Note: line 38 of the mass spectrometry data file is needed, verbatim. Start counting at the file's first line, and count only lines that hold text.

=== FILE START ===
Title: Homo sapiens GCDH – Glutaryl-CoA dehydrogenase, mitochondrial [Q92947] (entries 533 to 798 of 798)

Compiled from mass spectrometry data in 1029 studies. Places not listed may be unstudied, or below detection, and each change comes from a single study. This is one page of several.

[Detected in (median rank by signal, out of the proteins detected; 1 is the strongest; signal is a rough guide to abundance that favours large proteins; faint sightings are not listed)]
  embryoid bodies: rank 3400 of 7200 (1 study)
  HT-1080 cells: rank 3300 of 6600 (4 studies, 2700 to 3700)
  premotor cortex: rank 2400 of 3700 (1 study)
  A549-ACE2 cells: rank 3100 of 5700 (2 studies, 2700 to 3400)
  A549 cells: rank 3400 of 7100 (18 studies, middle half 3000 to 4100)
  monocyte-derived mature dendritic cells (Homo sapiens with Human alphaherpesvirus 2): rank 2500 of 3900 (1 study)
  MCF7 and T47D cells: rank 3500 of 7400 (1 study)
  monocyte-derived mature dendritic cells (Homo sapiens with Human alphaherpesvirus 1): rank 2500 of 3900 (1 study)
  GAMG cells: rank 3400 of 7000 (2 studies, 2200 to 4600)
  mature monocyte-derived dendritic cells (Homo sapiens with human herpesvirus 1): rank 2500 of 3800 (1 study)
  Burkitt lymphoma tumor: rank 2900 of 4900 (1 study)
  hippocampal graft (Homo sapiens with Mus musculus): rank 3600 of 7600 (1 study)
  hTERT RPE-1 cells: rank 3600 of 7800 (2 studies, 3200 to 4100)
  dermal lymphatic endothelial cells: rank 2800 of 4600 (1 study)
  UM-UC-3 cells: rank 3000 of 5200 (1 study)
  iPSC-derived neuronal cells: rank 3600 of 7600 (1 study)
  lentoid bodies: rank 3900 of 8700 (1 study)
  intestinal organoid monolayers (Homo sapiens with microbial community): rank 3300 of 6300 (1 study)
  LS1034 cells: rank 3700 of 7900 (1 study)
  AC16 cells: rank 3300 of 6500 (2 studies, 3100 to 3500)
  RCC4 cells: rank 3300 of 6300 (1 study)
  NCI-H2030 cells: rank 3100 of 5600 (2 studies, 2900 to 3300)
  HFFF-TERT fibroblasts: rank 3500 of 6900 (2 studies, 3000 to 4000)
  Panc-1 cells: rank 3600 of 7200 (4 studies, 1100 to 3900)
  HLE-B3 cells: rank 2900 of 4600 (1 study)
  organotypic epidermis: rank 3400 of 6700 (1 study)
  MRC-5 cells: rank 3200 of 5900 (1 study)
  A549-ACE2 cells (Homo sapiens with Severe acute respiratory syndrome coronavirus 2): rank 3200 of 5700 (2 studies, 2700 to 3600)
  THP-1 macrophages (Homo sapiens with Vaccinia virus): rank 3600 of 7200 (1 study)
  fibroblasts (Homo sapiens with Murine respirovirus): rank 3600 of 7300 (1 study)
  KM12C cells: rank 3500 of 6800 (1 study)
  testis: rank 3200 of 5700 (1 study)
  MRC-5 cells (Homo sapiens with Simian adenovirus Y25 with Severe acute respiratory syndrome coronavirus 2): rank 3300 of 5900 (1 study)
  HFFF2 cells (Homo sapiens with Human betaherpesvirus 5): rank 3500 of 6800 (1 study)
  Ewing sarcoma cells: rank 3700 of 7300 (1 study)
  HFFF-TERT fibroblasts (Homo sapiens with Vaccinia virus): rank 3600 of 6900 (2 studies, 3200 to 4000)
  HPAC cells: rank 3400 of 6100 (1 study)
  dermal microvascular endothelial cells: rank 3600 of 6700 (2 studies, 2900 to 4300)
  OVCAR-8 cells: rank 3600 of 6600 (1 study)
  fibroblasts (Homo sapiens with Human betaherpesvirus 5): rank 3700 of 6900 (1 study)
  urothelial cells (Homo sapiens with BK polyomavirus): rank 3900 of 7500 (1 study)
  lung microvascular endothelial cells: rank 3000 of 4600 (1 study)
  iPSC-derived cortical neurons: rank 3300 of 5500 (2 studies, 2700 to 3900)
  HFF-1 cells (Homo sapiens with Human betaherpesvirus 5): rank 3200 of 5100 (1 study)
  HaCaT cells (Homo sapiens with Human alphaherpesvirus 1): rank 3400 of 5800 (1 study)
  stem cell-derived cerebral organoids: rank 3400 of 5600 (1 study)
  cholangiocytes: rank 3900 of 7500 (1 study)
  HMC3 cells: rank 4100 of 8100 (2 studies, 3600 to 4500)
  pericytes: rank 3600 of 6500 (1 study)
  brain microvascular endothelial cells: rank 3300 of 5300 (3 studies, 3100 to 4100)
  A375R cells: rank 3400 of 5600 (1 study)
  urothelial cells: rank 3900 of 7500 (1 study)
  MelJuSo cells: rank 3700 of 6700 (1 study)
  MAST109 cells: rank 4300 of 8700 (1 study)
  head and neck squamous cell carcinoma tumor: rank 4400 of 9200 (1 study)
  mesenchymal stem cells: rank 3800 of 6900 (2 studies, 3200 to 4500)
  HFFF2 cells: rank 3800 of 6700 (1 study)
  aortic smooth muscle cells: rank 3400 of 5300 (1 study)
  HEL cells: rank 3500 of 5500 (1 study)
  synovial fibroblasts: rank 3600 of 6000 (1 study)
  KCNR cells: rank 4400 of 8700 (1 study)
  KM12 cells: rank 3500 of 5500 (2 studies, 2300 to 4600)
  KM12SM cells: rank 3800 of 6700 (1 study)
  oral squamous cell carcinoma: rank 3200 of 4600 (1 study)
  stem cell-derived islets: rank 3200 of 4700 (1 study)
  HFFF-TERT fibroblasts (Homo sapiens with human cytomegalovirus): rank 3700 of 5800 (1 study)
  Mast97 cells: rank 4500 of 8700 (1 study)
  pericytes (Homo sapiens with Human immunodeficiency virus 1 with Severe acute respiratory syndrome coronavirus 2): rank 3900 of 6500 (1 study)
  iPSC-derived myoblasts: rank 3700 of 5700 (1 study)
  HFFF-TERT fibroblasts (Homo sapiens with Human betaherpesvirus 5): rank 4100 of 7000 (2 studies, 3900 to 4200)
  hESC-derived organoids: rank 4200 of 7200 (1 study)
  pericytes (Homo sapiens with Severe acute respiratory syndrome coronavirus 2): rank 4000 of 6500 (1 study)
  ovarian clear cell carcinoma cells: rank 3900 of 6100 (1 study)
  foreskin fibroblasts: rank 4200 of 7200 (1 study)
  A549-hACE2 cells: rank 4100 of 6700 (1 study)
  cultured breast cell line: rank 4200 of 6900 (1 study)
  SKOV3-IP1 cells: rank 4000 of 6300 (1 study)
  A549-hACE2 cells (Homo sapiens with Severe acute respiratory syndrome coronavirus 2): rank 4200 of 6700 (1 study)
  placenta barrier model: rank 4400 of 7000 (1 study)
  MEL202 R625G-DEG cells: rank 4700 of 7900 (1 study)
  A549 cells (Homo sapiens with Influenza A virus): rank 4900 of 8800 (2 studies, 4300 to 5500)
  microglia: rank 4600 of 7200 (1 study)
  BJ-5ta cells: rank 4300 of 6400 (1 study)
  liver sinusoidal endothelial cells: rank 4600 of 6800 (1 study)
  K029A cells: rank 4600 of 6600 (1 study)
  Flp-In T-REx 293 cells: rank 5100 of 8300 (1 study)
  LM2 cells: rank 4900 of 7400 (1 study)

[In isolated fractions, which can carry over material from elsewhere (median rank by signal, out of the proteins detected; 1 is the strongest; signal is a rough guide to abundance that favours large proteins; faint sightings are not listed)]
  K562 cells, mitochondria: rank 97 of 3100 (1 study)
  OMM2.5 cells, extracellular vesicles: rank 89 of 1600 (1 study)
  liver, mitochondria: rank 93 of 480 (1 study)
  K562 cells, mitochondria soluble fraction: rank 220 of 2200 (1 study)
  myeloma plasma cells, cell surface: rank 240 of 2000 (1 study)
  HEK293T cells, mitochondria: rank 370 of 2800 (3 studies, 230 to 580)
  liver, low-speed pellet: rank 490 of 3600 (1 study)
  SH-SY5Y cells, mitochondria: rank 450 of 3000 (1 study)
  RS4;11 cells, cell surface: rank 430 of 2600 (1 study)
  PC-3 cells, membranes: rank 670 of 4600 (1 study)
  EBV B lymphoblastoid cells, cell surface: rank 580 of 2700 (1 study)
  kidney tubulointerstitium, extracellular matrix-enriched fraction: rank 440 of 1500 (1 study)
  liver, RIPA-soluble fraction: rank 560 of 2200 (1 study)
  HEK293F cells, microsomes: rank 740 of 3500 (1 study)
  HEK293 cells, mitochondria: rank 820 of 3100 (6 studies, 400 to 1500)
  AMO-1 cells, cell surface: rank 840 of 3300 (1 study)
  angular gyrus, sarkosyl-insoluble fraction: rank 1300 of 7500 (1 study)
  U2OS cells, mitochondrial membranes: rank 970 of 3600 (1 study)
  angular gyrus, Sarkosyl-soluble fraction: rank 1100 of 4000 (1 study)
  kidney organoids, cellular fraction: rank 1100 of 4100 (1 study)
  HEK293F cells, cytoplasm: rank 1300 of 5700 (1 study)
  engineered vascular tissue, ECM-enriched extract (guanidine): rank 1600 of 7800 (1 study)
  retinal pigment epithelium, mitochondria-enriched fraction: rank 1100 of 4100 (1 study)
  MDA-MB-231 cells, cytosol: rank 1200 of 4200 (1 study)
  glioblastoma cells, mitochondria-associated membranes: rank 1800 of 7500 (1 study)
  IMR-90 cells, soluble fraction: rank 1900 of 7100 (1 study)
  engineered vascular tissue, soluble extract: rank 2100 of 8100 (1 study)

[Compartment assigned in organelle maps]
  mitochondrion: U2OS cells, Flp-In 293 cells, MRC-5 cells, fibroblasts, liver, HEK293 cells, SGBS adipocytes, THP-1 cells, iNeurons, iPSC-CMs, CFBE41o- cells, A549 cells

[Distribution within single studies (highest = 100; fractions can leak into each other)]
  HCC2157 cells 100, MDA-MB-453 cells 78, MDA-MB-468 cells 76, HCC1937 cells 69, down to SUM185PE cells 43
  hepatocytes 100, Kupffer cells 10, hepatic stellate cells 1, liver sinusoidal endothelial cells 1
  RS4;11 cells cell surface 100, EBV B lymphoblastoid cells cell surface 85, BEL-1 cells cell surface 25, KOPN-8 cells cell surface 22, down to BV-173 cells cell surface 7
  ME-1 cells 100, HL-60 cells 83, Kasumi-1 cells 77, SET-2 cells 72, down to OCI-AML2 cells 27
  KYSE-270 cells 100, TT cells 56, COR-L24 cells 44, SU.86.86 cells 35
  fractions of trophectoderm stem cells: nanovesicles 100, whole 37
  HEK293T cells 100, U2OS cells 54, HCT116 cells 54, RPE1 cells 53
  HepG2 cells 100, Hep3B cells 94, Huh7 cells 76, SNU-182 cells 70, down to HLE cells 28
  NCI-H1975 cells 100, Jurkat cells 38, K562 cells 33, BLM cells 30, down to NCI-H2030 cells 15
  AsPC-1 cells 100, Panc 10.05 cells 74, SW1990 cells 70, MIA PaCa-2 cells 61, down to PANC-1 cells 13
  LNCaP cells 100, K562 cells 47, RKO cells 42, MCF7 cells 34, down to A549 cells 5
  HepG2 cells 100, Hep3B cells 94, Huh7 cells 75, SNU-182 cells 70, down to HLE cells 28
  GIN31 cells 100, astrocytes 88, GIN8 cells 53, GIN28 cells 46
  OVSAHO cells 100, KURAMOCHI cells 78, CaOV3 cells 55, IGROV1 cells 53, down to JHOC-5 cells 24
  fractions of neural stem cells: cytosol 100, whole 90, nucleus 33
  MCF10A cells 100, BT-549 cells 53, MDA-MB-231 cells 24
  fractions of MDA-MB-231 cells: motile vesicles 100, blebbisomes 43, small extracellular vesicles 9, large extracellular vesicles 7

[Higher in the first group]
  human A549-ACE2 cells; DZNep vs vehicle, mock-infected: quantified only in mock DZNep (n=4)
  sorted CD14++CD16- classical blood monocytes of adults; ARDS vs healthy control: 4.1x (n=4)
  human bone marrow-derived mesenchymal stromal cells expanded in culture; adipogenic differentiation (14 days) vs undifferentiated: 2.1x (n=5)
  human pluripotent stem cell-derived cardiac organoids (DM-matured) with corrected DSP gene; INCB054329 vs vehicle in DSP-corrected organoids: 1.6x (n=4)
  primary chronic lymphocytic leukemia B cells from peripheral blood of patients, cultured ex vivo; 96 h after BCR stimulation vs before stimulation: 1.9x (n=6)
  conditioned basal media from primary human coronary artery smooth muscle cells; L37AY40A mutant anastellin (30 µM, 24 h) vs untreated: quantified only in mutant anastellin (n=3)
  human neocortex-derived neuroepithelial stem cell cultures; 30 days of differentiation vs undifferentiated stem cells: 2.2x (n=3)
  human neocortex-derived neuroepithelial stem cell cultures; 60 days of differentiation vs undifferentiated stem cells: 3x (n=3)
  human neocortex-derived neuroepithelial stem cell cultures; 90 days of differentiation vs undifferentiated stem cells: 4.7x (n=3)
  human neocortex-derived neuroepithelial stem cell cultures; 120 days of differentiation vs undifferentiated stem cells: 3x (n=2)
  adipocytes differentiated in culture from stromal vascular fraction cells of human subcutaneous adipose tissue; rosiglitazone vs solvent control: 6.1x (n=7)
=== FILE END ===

  Ewing sarcoma cells: rank 3700 of 7300 (1 study)